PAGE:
Date: March 4, 2021

Classical Dichotomy

In 1994 which seems like a lifetime ago, I played Rotisserie Baseball. It was the predecessor to all these super popular fantasy sports. 12 of us met right before the season began and we drafted our own teams from MLB rosters. Changes to rosters were permitted weekly although for an extra fee, you could do this daily and use what was called a fax machine to send in activity. On Monday’s the statistics service would snail mail leagues standings and team by team stats, however, for another extra fee, they would use this fax machine thingy to send the information right away.

I was a total addict and lived for the league, scouring Baseball Weekly for new players and trade ideas. We would all spend hours creating unique names for our teams. At that time I am not sure I knew what a dichotomy was, but I named my team Classical Dichotomy. I don’t think anyone knew what it meant either. One year, one guy in the league who famously fell asleep on a Metro North train from NYC and ended up 30 miles past his stop, drafted a Tiger catcher names Matt Nokes at least four times during the draft. Another buddy named his team “I’ll take Matt Nokes”.

It’s good to reminisce. Thanks for indulging me.

That brings us to what’s going on in the markets today. As you know, I have not been a fan of mega cap technology since last August when I started squawking here and in the media about selling or reducing Apple and the other FAAMNGs. The hate emails and comments I got. In my 2021 Fearless Forecast I talked about mega cap tech not being the place to be for roughly the first half of 2021 as cyclicals would be very appetizing. That whole theme is playing out very strongly today with the NASDAQ 100 down roughly 9% while large, mid and small cap values indices are but one day removed from all-time highs.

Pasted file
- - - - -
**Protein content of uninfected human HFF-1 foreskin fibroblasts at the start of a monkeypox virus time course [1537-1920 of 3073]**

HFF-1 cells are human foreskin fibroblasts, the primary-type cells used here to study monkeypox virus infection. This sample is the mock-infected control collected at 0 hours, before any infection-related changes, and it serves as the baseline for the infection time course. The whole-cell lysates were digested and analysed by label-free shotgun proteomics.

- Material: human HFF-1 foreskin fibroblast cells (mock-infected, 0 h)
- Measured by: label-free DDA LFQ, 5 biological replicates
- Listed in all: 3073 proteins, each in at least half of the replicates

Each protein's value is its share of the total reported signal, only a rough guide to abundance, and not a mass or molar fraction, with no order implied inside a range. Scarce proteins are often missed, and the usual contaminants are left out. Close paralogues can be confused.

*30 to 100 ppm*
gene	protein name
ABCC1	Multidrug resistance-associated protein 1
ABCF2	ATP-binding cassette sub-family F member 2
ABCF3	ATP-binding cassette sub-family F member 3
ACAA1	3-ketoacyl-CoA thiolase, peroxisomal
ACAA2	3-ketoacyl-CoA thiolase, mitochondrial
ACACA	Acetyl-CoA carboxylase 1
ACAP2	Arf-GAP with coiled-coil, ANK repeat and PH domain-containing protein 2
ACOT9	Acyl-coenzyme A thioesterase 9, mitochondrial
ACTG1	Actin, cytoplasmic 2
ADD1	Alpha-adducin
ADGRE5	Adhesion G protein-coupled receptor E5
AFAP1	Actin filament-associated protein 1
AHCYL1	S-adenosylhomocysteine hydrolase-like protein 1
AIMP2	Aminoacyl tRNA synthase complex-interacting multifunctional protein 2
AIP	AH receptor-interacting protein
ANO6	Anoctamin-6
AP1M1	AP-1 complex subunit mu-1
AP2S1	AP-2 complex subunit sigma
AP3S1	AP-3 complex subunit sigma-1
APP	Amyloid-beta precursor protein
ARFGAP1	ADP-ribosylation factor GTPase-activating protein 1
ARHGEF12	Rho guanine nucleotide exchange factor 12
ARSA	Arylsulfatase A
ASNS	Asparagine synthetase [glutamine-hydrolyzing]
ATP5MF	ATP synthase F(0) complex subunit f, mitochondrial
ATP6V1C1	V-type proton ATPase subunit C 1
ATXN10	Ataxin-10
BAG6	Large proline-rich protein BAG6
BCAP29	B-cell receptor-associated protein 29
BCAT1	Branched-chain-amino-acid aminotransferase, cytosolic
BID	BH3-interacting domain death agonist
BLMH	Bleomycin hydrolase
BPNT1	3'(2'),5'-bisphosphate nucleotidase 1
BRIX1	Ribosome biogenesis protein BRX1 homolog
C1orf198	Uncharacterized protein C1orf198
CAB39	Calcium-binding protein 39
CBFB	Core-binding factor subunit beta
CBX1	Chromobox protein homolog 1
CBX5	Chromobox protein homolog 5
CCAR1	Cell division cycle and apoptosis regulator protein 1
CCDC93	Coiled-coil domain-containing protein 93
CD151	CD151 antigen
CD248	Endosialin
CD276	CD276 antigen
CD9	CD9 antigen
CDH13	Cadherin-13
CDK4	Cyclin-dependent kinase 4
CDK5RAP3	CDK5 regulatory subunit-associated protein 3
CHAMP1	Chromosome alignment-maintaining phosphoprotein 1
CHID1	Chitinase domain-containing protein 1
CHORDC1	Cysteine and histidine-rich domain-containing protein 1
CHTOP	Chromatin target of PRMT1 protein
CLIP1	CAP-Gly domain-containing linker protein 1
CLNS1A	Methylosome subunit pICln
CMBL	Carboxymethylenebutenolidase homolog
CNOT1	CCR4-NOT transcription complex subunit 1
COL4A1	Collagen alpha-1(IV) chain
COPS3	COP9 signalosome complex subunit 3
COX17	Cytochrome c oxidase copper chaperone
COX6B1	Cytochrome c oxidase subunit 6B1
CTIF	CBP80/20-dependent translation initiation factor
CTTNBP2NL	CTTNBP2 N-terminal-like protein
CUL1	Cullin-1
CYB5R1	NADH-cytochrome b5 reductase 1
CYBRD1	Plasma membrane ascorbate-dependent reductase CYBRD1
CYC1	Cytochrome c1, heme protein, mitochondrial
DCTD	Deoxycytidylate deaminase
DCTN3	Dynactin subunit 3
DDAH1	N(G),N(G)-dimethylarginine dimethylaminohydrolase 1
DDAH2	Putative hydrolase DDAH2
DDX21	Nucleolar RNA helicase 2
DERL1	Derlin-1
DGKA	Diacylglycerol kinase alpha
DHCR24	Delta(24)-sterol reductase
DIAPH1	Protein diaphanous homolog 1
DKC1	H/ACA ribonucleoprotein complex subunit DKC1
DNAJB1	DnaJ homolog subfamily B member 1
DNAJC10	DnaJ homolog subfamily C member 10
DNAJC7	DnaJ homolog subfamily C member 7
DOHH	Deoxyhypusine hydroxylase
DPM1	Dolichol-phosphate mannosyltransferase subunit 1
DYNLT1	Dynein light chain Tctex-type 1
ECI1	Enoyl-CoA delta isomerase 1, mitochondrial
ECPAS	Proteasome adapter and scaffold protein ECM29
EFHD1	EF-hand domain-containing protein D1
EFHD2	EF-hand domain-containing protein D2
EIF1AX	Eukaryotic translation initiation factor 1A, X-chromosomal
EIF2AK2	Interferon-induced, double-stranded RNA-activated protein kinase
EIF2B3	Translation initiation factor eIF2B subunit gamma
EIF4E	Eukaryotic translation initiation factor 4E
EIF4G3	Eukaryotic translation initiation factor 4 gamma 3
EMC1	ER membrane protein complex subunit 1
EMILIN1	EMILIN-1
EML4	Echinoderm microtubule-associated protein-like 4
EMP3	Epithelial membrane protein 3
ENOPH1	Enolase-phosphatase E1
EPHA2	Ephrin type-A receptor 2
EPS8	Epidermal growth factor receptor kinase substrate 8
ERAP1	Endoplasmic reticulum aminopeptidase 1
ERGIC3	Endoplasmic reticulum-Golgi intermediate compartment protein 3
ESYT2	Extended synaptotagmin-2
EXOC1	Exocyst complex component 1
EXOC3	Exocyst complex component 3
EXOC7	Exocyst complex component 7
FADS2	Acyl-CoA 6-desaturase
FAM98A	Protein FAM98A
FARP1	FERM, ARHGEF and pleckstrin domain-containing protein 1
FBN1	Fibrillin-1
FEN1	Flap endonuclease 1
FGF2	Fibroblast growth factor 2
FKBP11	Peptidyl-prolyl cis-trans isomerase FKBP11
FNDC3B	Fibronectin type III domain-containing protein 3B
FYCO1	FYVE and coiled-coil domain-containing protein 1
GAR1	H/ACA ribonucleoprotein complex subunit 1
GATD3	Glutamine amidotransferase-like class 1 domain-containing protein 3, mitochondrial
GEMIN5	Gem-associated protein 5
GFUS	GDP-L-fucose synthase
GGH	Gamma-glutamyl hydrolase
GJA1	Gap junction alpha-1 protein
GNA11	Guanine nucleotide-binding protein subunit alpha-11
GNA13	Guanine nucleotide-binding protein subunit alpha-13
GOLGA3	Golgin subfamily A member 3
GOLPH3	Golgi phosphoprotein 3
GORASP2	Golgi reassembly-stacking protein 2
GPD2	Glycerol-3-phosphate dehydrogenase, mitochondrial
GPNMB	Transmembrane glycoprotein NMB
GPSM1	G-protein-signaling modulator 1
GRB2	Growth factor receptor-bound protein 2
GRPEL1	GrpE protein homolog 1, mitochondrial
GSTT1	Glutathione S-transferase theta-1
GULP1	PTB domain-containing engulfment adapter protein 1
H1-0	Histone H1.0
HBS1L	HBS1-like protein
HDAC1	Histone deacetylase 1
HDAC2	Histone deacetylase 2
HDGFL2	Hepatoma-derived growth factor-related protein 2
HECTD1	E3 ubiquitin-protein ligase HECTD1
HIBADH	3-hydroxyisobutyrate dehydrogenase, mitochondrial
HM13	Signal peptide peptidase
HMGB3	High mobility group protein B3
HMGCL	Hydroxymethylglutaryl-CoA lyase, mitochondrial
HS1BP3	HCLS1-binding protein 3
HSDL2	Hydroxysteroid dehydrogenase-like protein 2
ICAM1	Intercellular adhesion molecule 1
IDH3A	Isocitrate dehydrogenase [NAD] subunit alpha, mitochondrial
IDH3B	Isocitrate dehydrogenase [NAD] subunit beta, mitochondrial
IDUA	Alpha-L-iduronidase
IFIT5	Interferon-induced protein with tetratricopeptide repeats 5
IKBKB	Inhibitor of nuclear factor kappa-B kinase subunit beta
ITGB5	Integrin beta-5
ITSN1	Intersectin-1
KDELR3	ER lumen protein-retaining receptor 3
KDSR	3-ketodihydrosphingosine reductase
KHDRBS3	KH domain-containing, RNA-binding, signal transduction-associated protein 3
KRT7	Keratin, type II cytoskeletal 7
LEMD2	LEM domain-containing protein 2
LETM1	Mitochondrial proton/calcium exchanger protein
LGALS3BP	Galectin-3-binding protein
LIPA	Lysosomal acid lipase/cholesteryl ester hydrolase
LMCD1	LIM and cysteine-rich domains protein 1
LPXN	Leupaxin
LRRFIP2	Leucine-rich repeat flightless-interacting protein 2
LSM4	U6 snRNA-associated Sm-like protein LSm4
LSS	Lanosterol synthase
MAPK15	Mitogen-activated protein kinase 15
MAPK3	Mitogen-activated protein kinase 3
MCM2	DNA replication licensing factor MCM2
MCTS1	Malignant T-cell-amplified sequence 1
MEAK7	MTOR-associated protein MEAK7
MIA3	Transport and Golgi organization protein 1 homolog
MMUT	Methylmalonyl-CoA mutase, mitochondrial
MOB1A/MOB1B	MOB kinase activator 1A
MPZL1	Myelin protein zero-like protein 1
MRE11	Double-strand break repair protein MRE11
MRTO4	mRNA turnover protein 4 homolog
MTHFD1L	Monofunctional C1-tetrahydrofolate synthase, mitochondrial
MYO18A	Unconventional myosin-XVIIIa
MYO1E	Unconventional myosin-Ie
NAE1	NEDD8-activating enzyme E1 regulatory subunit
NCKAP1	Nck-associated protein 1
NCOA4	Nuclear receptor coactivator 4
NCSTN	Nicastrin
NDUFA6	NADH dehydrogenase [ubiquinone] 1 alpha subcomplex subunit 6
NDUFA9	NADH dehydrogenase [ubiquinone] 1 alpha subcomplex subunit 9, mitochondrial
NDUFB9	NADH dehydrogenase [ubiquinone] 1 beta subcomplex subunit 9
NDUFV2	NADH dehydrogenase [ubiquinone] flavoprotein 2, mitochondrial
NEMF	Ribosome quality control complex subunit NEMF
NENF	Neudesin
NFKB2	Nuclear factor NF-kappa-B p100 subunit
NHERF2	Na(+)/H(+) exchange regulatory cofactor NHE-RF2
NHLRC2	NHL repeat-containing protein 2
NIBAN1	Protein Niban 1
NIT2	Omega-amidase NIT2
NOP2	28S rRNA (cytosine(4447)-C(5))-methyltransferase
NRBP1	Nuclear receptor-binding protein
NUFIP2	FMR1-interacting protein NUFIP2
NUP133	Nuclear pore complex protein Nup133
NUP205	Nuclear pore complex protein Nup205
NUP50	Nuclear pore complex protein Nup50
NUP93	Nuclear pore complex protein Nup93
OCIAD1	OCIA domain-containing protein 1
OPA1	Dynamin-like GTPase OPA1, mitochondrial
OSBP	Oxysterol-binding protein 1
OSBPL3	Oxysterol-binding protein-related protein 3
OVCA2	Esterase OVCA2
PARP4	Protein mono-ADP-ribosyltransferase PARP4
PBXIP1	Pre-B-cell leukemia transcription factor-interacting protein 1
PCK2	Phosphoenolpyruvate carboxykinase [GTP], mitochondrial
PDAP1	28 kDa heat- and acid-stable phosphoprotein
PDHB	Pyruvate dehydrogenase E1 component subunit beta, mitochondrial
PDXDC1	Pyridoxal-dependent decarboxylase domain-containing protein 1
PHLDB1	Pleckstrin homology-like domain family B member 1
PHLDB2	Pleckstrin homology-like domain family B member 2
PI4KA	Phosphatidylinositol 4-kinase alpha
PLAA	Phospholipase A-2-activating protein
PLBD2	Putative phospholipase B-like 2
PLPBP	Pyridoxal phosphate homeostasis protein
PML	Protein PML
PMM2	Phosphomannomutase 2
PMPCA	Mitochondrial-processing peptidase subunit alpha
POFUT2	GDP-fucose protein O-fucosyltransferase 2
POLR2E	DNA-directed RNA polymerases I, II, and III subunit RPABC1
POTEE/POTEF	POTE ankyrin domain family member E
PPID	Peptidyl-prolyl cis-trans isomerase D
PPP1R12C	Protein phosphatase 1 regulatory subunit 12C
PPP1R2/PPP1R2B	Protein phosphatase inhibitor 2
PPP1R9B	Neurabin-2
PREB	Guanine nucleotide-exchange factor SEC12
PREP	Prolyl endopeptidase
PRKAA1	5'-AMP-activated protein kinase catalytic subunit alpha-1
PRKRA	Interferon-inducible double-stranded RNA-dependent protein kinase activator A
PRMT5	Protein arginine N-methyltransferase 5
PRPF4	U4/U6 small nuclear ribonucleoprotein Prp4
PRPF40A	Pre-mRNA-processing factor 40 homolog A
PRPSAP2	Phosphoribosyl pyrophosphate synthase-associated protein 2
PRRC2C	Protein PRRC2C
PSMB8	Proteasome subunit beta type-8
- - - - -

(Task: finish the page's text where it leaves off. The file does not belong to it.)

See charts below for more.

Popular stocks like Tesla and Nvidia have broken down, the latter of which I recently bought. It never ceases to amaze me how loud bulls are after a huge run in a stock, but the minute a correction sets in, all I hear are crickets. If you loved Apple at $140 and thought it was going to the moon, how do you not pound the table at $120? Investor behavior is never easily explained.

Since Thanksgiving I have been sounding the alarm on the epic greed and euphoria that was in the markets. Bitcoin, cannabis, SPACs, money losing IPOs, you name it, it’s there. History tells us that conditions like this are rarely fixed quickly nor painlessly. I have opined that it is going to take a series of rallies and pullbacks to sufficiently damage the market’s foundation enough for a major decline that does not immediately recover. We are not there yet.

Rather, this looks like the market punishing the late comers to mega cap tech to the benefit of energy, industrials, transports and banks. I do not believe the bull market is over,  nor do I believe this bout of weakness will become something significant. This should be yet another decline, like we saw last September and October which should be bought for another run to new highs. And I do think the tech sector will recover. A bounce should begin today.

Doing this for 32 years, I have met my fair share of investors.What always shocks me is just how quickly people turn bearish after a single digit decline. One of the only times that was not the case was in 2000 when investors bought every decline in Dotcom and refused to turn bearish. As you know the bear market last more than two years with a 50% decline in the S&P 500 and 80% in the NASDAQ 100.

Today, we have a classic dichotomy of mega cap technology and cyclicals, the Russel 2000 and the NASDAQ 100.


Paul Schatz, President, Heritage Capital